Diabetes is a family of diseases marked by high levels of glucose in the blood, or hyperglycemia. In the United States, the Centers for Disease Control and Prevention (CDC) estimates a total of 29.1-million individuals or 9.3-percent of the population have been diagnosed with diabetes. Type 1 diabetes is characterized by the absence of insulin, a hormone, secretion from the pancreas, an endocrine organ, while type 2 diabetes is characterized by insulin resistance and is closely associated with being overweight or obese. Both types of diabetes may have multiple complications. Ten recommendations for diabetes health maintenance are…
1. Hemoglobin A1C
Hemoglobin A1C is a lab test that can be used to diagnose or assess the treatment of diabetes. The test represents the average blood glucose level over the previous three months. It can reveal how well an individual has been controlling their diabetes. The test is usually performed at a laboratory, but some medical offices perform them in house. No special preparation is needed for the hemoglobin A1C test.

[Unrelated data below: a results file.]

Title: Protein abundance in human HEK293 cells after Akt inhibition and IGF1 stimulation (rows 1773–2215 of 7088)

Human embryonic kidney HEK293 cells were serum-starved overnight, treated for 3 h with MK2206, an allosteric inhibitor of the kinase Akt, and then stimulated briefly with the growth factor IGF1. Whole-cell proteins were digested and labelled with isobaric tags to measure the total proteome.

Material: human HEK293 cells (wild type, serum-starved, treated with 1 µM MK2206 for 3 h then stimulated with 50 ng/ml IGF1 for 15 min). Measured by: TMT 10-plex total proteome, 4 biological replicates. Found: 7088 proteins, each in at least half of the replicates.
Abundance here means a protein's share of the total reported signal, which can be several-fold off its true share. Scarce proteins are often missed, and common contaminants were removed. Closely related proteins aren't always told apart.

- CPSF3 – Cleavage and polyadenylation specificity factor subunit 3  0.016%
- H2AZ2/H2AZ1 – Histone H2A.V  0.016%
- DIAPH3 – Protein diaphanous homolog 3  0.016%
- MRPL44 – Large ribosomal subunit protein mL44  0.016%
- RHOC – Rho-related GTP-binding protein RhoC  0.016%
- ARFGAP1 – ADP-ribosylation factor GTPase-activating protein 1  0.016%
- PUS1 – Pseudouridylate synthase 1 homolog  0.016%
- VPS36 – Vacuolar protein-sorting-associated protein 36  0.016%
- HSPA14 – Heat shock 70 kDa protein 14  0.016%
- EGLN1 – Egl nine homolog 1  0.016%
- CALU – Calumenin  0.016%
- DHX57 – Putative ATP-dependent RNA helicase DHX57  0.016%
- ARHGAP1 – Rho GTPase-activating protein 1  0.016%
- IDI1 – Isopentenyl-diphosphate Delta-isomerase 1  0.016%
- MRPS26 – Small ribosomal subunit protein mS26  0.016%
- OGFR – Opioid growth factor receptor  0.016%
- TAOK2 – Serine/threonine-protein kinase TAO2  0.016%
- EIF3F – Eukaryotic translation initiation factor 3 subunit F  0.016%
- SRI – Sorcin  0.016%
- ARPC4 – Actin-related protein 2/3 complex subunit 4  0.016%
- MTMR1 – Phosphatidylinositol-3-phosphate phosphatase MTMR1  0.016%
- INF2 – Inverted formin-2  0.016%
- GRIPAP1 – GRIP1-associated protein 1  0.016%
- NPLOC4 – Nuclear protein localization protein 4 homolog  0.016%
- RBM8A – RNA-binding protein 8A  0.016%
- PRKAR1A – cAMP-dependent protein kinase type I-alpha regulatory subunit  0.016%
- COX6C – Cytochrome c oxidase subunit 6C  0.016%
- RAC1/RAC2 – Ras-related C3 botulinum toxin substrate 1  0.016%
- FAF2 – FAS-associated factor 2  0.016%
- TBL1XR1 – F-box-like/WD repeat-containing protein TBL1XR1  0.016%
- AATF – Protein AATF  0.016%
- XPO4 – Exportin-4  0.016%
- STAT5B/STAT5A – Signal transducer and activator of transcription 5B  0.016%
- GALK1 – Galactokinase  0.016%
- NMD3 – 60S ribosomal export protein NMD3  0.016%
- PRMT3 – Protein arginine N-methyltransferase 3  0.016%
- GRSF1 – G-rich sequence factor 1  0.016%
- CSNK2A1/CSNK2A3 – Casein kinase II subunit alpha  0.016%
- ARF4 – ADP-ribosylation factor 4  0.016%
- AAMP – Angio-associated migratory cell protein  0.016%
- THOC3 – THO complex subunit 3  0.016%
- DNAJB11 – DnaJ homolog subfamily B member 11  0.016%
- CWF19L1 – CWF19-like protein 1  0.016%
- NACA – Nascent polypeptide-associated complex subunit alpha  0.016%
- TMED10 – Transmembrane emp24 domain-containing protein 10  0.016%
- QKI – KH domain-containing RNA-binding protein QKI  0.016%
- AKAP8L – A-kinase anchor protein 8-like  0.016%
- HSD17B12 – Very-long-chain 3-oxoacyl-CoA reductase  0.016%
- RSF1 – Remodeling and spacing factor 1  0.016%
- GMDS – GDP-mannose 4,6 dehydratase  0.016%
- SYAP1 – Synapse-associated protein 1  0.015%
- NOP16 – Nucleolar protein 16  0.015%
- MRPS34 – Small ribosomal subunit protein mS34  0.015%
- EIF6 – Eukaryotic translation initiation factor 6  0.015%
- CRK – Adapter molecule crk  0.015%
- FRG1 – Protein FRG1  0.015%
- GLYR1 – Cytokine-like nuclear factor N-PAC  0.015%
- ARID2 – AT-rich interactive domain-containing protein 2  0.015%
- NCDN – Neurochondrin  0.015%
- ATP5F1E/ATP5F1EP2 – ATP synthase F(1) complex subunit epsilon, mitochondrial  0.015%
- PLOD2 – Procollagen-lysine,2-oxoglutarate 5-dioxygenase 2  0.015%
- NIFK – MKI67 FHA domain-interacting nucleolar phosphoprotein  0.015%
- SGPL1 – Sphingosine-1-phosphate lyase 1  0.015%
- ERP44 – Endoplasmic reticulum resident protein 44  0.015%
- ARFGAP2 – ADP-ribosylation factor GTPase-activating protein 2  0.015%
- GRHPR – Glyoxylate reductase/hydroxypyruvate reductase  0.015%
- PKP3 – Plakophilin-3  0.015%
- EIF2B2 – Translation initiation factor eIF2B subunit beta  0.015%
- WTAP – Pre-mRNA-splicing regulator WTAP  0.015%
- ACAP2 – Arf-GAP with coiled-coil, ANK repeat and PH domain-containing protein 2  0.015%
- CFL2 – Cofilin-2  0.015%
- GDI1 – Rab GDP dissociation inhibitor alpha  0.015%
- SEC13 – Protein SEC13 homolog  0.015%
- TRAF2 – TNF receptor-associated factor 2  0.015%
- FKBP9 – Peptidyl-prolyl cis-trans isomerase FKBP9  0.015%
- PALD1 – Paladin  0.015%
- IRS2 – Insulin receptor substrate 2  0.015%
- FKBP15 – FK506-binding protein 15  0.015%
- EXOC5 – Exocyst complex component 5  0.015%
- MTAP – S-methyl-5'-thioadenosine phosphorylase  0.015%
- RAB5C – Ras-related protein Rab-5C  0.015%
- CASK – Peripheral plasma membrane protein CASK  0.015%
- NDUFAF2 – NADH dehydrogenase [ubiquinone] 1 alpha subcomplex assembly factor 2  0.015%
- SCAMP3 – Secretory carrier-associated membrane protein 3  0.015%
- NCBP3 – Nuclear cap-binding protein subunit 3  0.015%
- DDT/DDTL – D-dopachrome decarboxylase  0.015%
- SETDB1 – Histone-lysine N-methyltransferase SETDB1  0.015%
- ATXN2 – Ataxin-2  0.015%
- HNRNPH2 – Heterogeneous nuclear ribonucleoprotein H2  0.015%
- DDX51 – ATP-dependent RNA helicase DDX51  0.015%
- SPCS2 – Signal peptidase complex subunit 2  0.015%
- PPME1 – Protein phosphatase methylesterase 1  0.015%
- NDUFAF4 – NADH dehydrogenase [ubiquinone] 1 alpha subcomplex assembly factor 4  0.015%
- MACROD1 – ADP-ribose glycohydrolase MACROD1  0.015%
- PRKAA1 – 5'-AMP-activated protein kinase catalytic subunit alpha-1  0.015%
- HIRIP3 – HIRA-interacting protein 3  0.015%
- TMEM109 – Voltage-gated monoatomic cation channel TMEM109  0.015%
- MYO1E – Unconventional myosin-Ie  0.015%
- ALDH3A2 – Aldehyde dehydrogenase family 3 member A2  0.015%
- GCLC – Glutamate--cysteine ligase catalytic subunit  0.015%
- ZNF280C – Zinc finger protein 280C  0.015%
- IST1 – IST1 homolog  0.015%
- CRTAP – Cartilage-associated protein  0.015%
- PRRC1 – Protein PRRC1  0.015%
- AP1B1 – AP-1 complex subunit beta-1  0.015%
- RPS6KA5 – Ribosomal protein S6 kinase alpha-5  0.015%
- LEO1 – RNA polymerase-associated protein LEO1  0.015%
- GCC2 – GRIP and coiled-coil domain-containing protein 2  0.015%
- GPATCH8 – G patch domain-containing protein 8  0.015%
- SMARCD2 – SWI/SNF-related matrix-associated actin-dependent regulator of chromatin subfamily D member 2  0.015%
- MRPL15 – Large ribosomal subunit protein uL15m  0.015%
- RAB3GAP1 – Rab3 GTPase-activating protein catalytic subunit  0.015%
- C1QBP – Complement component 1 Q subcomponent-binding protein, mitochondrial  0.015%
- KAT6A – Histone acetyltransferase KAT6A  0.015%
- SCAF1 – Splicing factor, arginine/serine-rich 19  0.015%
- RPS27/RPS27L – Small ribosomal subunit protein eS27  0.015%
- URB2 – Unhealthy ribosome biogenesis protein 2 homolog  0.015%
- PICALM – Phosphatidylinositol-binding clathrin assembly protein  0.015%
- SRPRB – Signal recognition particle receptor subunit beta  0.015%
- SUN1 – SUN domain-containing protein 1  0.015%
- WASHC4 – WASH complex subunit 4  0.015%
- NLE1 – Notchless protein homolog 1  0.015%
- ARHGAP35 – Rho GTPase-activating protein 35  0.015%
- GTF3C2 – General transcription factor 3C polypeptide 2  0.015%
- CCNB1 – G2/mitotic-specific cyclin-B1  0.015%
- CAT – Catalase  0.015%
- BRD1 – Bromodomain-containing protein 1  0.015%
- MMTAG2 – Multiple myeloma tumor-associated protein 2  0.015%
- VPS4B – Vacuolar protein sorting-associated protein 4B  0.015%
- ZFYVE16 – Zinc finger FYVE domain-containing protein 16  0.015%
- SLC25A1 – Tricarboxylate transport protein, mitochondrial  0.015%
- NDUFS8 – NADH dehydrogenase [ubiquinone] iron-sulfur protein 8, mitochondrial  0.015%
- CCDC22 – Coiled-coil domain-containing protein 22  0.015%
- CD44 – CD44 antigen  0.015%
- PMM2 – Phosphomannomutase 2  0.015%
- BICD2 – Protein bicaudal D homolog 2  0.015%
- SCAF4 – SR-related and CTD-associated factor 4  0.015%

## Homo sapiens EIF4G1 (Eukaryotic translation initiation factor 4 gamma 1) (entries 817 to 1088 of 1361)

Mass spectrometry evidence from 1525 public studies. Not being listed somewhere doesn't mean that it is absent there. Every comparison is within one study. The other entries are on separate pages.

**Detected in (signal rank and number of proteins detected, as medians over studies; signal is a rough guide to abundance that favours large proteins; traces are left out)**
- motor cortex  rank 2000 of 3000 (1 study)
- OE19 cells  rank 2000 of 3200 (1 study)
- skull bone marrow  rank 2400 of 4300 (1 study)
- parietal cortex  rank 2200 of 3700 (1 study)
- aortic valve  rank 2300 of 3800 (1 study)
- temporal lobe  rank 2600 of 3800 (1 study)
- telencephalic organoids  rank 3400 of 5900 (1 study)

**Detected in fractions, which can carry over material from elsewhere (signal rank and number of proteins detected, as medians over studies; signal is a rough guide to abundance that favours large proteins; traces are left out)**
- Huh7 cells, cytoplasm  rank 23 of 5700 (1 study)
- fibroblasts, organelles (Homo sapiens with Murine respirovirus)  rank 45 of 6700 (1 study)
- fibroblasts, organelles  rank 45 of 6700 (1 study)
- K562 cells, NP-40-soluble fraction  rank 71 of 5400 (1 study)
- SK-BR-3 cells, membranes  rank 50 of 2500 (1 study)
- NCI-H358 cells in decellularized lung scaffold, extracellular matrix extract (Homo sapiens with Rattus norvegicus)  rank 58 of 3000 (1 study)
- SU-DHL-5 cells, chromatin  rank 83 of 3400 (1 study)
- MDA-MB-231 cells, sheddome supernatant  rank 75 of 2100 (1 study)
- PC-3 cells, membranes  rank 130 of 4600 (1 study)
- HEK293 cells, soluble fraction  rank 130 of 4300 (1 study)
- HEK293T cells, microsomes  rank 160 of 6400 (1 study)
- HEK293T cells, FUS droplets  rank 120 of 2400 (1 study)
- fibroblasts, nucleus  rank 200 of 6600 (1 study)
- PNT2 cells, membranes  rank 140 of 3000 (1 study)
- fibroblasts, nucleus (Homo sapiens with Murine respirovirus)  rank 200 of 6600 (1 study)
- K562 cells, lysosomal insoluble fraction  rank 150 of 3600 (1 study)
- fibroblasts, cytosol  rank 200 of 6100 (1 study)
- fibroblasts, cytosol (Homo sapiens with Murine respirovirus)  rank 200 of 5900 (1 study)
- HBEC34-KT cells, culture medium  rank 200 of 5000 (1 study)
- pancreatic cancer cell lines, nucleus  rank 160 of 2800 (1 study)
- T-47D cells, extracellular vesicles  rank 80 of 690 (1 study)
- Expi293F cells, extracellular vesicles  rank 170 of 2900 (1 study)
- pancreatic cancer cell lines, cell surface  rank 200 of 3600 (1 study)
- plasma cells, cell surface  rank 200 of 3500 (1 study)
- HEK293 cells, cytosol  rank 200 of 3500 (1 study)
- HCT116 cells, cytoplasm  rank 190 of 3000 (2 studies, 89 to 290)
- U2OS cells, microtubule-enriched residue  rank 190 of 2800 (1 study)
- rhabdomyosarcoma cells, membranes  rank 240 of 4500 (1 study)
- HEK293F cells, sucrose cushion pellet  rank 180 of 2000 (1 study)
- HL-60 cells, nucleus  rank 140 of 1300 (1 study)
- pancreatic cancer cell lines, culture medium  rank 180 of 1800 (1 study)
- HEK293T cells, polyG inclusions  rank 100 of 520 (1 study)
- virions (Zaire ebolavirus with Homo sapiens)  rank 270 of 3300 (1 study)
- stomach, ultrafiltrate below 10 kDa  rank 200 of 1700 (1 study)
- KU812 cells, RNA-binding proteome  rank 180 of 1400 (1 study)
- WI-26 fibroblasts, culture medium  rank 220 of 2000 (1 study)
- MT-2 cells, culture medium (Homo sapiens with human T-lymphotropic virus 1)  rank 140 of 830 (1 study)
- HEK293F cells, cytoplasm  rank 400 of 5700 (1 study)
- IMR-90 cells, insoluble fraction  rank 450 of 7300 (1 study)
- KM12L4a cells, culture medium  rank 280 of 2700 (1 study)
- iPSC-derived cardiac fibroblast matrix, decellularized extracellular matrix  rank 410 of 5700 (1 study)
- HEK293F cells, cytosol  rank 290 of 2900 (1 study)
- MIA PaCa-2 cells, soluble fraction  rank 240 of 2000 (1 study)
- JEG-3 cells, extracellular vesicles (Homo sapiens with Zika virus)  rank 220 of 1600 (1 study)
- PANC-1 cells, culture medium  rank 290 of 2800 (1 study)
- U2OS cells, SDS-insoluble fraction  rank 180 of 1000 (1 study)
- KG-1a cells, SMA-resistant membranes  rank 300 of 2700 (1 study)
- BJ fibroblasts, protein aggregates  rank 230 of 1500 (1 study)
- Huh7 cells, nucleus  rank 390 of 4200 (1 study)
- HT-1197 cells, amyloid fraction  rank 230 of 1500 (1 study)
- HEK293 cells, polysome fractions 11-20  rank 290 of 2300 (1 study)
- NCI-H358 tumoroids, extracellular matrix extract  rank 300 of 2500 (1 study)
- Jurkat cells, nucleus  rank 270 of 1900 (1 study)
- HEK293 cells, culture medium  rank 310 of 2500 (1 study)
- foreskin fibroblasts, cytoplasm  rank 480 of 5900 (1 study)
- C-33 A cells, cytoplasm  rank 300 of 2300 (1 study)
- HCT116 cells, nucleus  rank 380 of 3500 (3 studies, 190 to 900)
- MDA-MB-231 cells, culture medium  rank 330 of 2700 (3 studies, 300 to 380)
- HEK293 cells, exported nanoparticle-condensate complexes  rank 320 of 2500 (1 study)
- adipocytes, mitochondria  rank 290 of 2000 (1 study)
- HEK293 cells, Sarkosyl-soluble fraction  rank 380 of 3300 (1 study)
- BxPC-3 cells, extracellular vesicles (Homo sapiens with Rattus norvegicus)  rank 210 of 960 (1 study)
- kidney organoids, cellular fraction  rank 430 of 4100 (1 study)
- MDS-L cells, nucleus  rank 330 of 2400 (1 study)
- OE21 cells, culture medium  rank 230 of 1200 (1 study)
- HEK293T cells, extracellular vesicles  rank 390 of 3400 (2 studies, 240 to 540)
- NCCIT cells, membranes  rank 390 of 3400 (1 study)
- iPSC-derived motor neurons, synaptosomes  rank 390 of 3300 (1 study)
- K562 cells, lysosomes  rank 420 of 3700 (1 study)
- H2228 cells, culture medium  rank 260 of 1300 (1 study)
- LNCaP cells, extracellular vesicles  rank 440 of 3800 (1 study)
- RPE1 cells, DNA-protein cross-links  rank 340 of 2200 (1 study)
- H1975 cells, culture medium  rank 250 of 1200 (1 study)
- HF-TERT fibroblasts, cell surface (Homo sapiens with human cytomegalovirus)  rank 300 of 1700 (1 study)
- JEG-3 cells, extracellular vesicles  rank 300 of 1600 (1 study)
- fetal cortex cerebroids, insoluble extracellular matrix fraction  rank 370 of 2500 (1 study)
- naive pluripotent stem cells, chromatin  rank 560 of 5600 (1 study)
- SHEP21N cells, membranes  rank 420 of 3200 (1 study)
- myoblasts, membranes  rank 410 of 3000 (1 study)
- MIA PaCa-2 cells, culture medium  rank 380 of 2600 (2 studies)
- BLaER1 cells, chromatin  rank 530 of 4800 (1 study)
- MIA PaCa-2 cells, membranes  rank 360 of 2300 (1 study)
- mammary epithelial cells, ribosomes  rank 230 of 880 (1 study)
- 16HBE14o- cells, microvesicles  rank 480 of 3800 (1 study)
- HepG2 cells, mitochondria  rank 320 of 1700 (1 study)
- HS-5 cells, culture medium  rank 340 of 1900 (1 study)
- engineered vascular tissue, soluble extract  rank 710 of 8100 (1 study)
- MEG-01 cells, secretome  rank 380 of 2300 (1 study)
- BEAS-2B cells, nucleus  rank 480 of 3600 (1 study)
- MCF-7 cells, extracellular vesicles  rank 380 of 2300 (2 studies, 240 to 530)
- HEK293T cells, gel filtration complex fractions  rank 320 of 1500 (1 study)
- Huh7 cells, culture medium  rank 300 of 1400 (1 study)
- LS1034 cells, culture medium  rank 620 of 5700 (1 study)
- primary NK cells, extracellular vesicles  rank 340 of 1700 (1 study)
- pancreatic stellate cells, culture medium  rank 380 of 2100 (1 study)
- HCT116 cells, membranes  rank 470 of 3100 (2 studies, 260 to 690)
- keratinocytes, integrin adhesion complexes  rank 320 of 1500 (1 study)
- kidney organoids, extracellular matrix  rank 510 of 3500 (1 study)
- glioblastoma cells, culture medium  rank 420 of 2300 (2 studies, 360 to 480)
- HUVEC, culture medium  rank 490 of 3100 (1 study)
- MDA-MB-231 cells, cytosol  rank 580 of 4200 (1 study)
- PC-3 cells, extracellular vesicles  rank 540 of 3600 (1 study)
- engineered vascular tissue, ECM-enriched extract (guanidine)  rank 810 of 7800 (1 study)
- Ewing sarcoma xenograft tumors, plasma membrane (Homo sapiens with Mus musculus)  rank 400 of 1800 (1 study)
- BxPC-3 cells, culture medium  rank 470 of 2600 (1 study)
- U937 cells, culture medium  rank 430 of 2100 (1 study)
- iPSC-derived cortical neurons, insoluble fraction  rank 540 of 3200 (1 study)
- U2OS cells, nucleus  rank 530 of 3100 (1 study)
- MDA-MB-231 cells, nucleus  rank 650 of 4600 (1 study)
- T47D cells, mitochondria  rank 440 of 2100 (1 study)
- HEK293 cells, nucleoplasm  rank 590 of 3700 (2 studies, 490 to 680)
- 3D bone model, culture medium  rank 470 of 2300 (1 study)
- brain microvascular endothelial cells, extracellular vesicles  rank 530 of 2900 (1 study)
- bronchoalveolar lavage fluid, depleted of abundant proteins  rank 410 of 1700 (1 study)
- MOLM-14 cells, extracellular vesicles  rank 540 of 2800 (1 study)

When used to diagnose diabetes, the following results indicate less than 5.7-percent: Normal (no diabetes), 5.7-percent to 6.4 percent: Pre-diabetes, and 6.5-percent or higher: Diabetes. When assessing control of diabetes, the American Diabetes Association (ADA) recommends a goal hemoglobin A1C below 7-percent. If an individual’s hemoglobin A1C is above 7-percent, it means their blood glucose is not very well controlled. The hemoglobin A1C test should be performed every 6-months if diabetes is controlled or every 3-months if diabetes is not controlled.